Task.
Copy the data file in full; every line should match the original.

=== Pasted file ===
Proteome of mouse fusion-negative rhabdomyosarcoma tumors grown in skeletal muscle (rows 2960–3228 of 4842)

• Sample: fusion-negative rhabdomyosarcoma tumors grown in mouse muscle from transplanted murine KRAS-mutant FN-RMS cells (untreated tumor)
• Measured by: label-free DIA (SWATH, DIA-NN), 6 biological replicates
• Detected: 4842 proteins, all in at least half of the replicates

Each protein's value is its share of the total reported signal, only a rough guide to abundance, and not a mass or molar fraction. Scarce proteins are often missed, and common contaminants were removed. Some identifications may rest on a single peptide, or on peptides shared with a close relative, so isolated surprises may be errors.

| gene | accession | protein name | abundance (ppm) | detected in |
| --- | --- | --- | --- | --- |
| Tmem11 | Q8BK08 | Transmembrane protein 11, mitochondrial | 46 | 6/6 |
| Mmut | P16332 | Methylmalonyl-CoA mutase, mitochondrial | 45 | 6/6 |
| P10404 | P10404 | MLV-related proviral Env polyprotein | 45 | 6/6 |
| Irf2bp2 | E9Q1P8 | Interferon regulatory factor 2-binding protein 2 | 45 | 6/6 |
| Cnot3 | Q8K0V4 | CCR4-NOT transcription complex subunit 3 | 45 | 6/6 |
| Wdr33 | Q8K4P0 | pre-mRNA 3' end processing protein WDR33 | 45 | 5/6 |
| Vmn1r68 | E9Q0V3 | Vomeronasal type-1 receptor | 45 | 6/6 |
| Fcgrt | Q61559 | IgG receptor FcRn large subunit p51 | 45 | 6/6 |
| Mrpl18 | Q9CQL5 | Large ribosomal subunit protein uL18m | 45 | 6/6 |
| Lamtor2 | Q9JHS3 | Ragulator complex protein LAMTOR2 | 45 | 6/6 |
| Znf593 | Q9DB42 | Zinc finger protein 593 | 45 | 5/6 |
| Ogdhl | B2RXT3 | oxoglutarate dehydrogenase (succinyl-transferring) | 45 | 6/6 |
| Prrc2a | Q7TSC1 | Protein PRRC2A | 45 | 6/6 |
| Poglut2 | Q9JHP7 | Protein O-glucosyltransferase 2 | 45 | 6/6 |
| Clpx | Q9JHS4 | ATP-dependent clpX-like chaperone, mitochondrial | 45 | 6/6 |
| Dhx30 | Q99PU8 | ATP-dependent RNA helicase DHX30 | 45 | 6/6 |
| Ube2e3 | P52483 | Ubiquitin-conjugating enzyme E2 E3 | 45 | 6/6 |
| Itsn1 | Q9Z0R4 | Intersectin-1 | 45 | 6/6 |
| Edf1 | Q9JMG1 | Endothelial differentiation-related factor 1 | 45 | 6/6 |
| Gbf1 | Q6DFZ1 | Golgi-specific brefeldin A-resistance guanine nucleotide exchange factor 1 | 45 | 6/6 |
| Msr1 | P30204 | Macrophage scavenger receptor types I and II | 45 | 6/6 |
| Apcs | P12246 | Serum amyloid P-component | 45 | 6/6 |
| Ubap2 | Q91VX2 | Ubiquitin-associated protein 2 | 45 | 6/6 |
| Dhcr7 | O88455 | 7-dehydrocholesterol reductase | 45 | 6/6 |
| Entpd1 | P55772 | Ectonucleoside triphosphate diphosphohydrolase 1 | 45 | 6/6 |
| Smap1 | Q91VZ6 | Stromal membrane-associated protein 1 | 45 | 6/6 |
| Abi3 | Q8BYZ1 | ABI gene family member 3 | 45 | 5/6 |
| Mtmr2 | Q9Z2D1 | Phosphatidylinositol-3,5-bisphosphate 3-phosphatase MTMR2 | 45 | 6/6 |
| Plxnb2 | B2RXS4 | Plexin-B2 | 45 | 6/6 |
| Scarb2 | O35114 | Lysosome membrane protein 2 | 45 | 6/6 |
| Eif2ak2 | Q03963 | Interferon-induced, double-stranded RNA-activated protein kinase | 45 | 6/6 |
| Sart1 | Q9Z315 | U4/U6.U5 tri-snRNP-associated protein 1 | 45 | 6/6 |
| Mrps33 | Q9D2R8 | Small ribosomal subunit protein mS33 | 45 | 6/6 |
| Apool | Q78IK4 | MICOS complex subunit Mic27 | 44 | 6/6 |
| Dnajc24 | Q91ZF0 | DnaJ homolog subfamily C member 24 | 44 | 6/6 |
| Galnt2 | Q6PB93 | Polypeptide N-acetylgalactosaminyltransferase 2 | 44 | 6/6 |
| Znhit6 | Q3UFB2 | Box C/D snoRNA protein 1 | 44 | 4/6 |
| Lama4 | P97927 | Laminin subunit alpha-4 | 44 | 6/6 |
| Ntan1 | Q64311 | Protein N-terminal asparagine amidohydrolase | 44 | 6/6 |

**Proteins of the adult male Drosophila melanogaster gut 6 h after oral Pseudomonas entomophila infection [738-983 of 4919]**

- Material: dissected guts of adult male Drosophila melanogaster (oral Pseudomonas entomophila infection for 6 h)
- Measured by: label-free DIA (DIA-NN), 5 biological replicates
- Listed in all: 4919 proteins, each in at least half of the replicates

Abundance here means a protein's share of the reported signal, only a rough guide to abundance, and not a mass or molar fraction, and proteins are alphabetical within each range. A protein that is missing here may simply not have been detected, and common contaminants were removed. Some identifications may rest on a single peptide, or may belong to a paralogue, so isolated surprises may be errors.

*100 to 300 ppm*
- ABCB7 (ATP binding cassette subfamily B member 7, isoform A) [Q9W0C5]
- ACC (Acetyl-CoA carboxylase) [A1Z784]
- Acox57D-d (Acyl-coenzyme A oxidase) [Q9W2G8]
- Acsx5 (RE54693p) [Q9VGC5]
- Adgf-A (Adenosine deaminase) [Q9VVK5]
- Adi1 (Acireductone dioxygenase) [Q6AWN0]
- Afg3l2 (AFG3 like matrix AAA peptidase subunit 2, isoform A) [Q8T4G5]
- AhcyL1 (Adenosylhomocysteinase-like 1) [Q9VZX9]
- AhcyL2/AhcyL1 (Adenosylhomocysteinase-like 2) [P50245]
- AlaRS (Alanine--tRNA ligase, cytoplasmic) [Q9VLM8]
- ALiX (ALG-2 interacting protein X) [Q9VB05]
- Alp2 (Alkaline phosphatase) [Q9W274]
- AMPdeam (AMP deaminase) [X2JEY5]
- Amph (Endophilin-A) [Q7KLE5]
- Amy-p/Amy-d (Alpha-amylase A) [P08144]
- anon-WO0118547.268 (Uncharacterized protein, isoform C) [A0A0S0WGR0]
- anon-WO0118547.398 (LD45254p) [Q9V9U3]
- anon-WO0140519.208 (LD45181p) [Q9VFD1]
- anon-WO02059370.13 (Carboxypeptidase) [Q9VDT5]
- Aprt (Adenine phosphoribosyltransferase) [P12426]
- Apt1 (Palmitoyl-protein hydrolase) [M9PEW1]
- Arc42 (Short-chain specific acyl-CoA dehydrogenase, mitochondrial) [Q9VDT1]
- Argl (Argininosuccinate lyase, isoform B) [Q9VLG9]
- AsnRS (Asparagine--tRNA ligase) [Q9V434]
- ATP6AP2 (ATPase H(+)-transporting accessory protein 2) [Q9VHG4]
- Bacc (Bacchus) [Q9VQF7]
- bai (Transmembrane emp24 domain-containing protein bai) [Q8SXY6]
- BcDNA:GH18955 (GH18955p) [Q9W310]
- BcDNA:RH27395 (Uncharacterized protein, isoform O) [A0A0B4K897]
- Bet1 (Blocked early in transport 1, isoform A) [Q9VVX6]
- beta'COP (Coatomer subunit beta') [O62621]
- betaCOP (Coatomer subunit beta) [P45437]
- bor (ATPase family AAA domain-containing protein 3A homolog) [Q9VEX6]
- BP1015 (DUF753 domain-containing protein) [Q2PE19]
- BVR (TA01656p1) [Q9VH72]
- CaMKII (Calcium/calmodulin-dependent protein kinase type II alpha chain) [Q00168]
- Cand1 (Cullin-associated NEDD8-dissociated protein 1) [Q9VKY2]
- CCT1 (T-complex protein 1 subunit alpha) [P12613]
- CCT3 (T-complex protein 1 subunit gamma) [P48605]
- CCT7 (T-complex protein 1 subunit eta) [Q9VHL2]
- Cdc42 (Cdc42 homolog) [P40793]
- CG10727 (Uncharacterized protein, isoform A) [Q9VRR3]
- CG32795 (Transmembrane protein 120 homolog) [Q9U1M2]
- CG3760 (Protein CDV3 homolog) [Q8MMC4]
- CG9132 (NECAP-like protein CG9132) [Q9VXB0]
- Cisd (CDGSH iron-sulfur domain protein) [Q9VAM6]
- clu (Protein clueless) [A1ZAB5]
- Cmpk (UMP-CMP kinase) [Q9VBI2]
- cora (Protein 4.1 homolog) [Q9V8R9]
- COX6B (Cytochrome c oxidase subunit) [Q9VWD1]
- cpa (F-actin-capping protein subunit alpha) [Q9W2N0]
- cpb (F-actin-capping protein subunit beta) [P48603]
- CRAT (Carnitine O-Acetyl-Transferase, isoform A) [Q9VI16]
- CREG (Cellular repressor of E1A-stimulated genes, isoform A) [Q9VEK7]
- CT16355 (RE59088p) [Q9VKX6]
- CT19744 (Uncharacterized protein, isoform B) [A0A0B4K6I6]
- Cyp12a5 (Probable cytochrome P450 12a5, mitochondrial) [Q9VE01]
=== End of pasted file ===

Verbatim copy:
Proteome of mouse fusion-negative rhabdomyosarcoma tumors grown in skeletal muscle (rows 2960–3228 of 4842)

• Sample: fusion-negative rhabdomyosarcoma tumors grown in mouse muscle from transplanted murine KRAS-mutant FN-RMS cells (untreated tumor)
• Measured by: label-free DIA (SWATH, DIA-NN), 6 biological replicates
• Detected: 4842 proteins, all in at least half of the replicates

Each protein's value is its share of the total reported signal, only a rough guide to abundance, and not a mass or molar fraction. Scarce proteins are often missed, and common contaminants were removed. Some identifications may rest on a single peptide, or on peptides shared with a close relative, so isolated surprises may be errors.

| gene | accession | protein name | abundance (ppm) | detected in |
| --- | --- | --- | --- | --- |
| Tmem11 | Q8BK08 | Transmembrane protein 11, mitochondrial | 46 | 6/6 |
| Mmut | P16332 | Methylmalonyl-CoA mutase, mitochondrial | 45 | 6/6 |
| P10404 | P10404 | MLV-related proviral Env polyprotein | 45 | 6/6 |
| Irf2bp2 | E9Q1P8 | Interferon regulatory factor 2-binding protein 2 | 45 | 6/6 |
| Cnot3 | Q8K0V4 | CCR4-NOT transcription complex subunit 3 | 45 | 6/6 |
| Wdr33 | Q8K4P0 | pre-mRNA 3' end processing protein WDR33 | 45 | 5/6 |
| Vmn1r68 | E9Q0V3 | Vomeronasal type-1 receptor | 45 | 6/6 |
| Fcgrt | Q61559 | IgG receptor FcRn large subunit p51 | 45 | 6/6 |
| Mrpl18 | Q9CQL5 | Large ribosomal subunit protein uL18m | 45 | 6/6 |
| Lamtor2 | Q9JHS3 | Ragulator complex protein LAMTOR2 | 45 | 6/6 |
| Znf593 | Q9DB42 | Zinc finger protein 593 | 45 | 5/6 |
| Ogdhl | B2RXT3 | oxoglutarate dehydrogenase (succinyl-transferring) | 45 | 6/6 |
| Prrc2a | Q7TSC1 | Protein PRRC2A | 45 | 6/6 |
| Poglut2 | Q9JHP7 | Protein O-glucosyltransferase 2 | 45 | 6/6 |
| Clpx | Q9JHS4 | ATP-dependent clpX-like chaperone, mitochondrial | 45 | 6/6 |
| Dhx30 | Q99PU8 | ATP-dependent RNA helicase DHX30 | 45 | 6/6 |
| Ube2e3 | P52483 | Ubiquitin-conjugating enzyme E2 E3 | 45 | 6/6 |
| Itsn1 | Q9Z0R4 | Intersectin-1 | 45 | 6/6 |
| Edf1 | Q9JMG1 | Endothelial differentiation-related factor 1 | 45 | 6/6 |
| Gbf1 | Q6DFZ1 | Golgi-specific brefeldin A-resistance guanine nucleotide exchange factor 1 | 45 | 6/6 |
| Msr1 | P30204 | Macrophage scavenger receptor types I and II | 45 | 6/6 |
| Apcs | P12246 | Serum amyloid P-component | 45 | 6/6 |
| Ubap2 | Q91VX2 | Ubiquitin-associated protein 2 | 45 | 6/6 |
| Dhcr7 | O88455 | 7-dehydrocholesterol reductase | 45 | 6/6 |
| Entpd1 | P55772 | Ectonucleoside triphosphate diphosphohydrolase 1 | 45 | 6/6 |
| Smap1 | Q91VZ6 | Stromal membrane-associated protein 1 | 45 | 6/6 |
| Abi3 | Q8BYZ1 | ABI gene family member 3 | 45 | 5/6 |
| Mtmr2 | Q9Z2D1 | Phosphatidylinositol-3,5-bisphosphate 3-phosphatase MTMR2 | 45 | 6/6 |
| Plxnb2 | B2RXS4 | Plexin-B2 | 45 | 6/6 |
| Scarb2 | O35114 | Lysosome membrane protein 2 | 45 | 6/6 |
| Eif2ak2 | Q03963 | Interferon-induced, double-stranded RNA-activated protein kinase | 45 | 6/6 |
| Sart1 | Q9Z315 | U4/U6.U5 tri-snRNP-associated protein 1 | 45 | 6/6 |
| Mrps33 | Q9D2R8 | Small ribosomal subunit protein mS33 | 45 | 6/6 |
| Apool | Q78IK4 | MICOS complex subunit Mic27 | 44 | 6/6 |
| Dnajc24 | Q91ZF0 | DnaJ homolog subfamily C member 24 | 44 | 6/6 |
| Galnt2 | Q6PB93 | Polypeptide N-acetylgalactosaminyltransferase 2 | 44 | 6/6 |
| Znhit6 | Q3UFB2 | Box C/D snoRNA protein 1 | 44 | 4/6 |
| Lama4 | P97927 | Laminin subunit alpha-4 | 44 | 6/6 |
| Ntan1 | Q64311 | Protein N-terminal asparagine amidohydrolase | 44 | 6/6 |

**Proteins of the adult male Drosophila melanogaster gut 6 h after oral Pseudomonas entomophila infection [738-983 of 4919]**

- Material: dissected guts of adult male Drosophila melanogaster (oral Pseudomonas entomophila infection for 6 h)
- Measured by: label-free DIA (DIA-NN), 5 biological replicates
- Listed in all: 4919 proteins, each in at least half of the replicates

Abundance here means a protein's share of the reported signal, only a rough guide to abundance, and not a mass or molar fraction, and proteins are alphabetical within each range. A protein that is missing here may simply not have been detected, and common contaminants were removed. Some identifications may rest on a single peptide, or may belong to a paralogue, so isolated surprises may be errors.

*100 to 300 ppm*
- ABCB7 (ATP binding cassette subfamily B member 7, isoform A) [Q9W0C5]
- ACC (Acetyl-CoA carboxylase) [A1Z784]
- Acox57D-d (Acyl-coenzyme A oxidase) [Q9W2G8]
- Acsx5 (RE54693p) [Q9VGC5]
- Adgf-A (Adenosine deaminase) [Q9VVK5]
- Adi1 (Acireductone dioxygenase) [Q6AWN0]
- Afg3l2 (AFG3 like matrix AAA peptidase subunit 2, isoform A) [Q8T4G5]
- AhcyL1 (Adenosylhomocysteinase-like 1) [Q9VZX9]
- AhcyL2/AhcyL1 (Adenosylhomocysteinase-like 2) [P50245]
- AlaRS (Alanine--tRNA ligase, cytoplasmic) [Q9VLM8]
- ALiX (ALG-2 interacting protein X) [Q9VB05]
- Alp2 (Alkaline phosphatase) [Q9W274]
- AMPdeam (AMP deaminase) [X2JEY5]
- Amph (Endophilin-A) [Q7KLE5]
- Amy-p/Amy-d (Alpha-amylase A) [P08144]
- anon-WO0118547.268 (Uncharacterized protein, isoform C) [A0A0S0WGR0]
- anon-WO0118547.398 (LD45254p) [Q9V9U3]
- anon-WO0140519.208 (LD45181p) [Q9VFD1]
- anon-WO02059370.13 (Carboxypeptidase) [Q9VDT5]
- Aprt (Adenine phosphoribosyltransferase) [P12426]
- Apt1 (Palmitoyl-protein hydrolase) [M9PEW1]
- Arc42 (Short-chain specific acyl-CoA dehydrogenase, mitochondrial) [Q9VDT1]
- Argl (Argininosuccinate lyase, isoform B) [Q9VLG9]
- AsnRS (Asparagine--tRNA ligase) [Q9V434]
- ATP6AP2 (ATPase H(+)-transporting accessory protein 2) [Q9VHG4]
- Bacc (Bacchus) [Q9VQF7]
- bai (Transmembrane emp24 domain-containing protein bai) [Q8SXY6]
- BcDNA:GH18955 (GH18955p) [Q9W310]
- BcDNA:RH27395 (Uncharacterized protein, isoform O) [A0A0B4K897]
- Bet1 (Blocked early in transport 1, isoform A) [Q9VVX6]
- beta'COP (Coatomer subunit beta') [O62621]
- betaCOP (Coatomer subunit beta) [P45437]
- bor (ATPase family AAA domain-containing protein 3A homolog) [Q9VEX6]
- BP1015 (DUF753 domain-containing protein) [Q2PE19]
- BVR (TA01656p1) [Q9VH72]
- CaMKII (Calcium/calmodulin-dependent protein kinase type II alpha chain) [Q00168]
- Cand1 (Cullin-associated NEDD8-dissociated protein 1) [Q9VKY2]
- CCT1 (T-complex protein 1 subunit alpha) [P12613]
- CCT3 (T-complex protein 1 subunit gamma) [P48605]
- CCT7 (T-complex protein 1 subunit eta) [Q9VHL2]
- Cdc42 (Cdc42 homolog) [P40793]
- CG10727 (Uncharacterized protein, isoform A) [Q9VRR3]
- CG32795 (Transmembrane protein 120 homolog) [Q9U1M2]
- CG3760 (Protein CDV3 homolog) [Q8MMC4]
- CG9132 (NECAP-like protein CG9132) [Q9VXB0]
- Cisd (CDGSH iron-sulfur domain protein) [Q9VAM6]
- clu (Protein clueless) [A1ZAB5]
- Cmpk (UMP-CMP kinase) [Q9VBI2]
- cora (Protein 4.1 homolog) [Q9V8R9]
- COX6B (Cytochrome c oxidase subunit) [Q9VWD1]
- cpa (F-actin-capping protein subunit alpha) [Q9W2N0]
- cpb (F-actin-capping protein subunit beta) [P48603]
- CRAT (Carnitine O-Acetyl-Transferase, isoform A) [Q9VI16]
- CREG (Cellular repressor of E1A-stimulated genes, isoform A) [Q9VEK7]
- CT16355 (RE59088p) [Q9VKX6]
- CT19744 (Uncharacterized protein, isoform B) [A0A0B4K6I6]
- Cyp12a5 (Probable cytochrome P450 12a5, mitochondrial) [Q9VE01]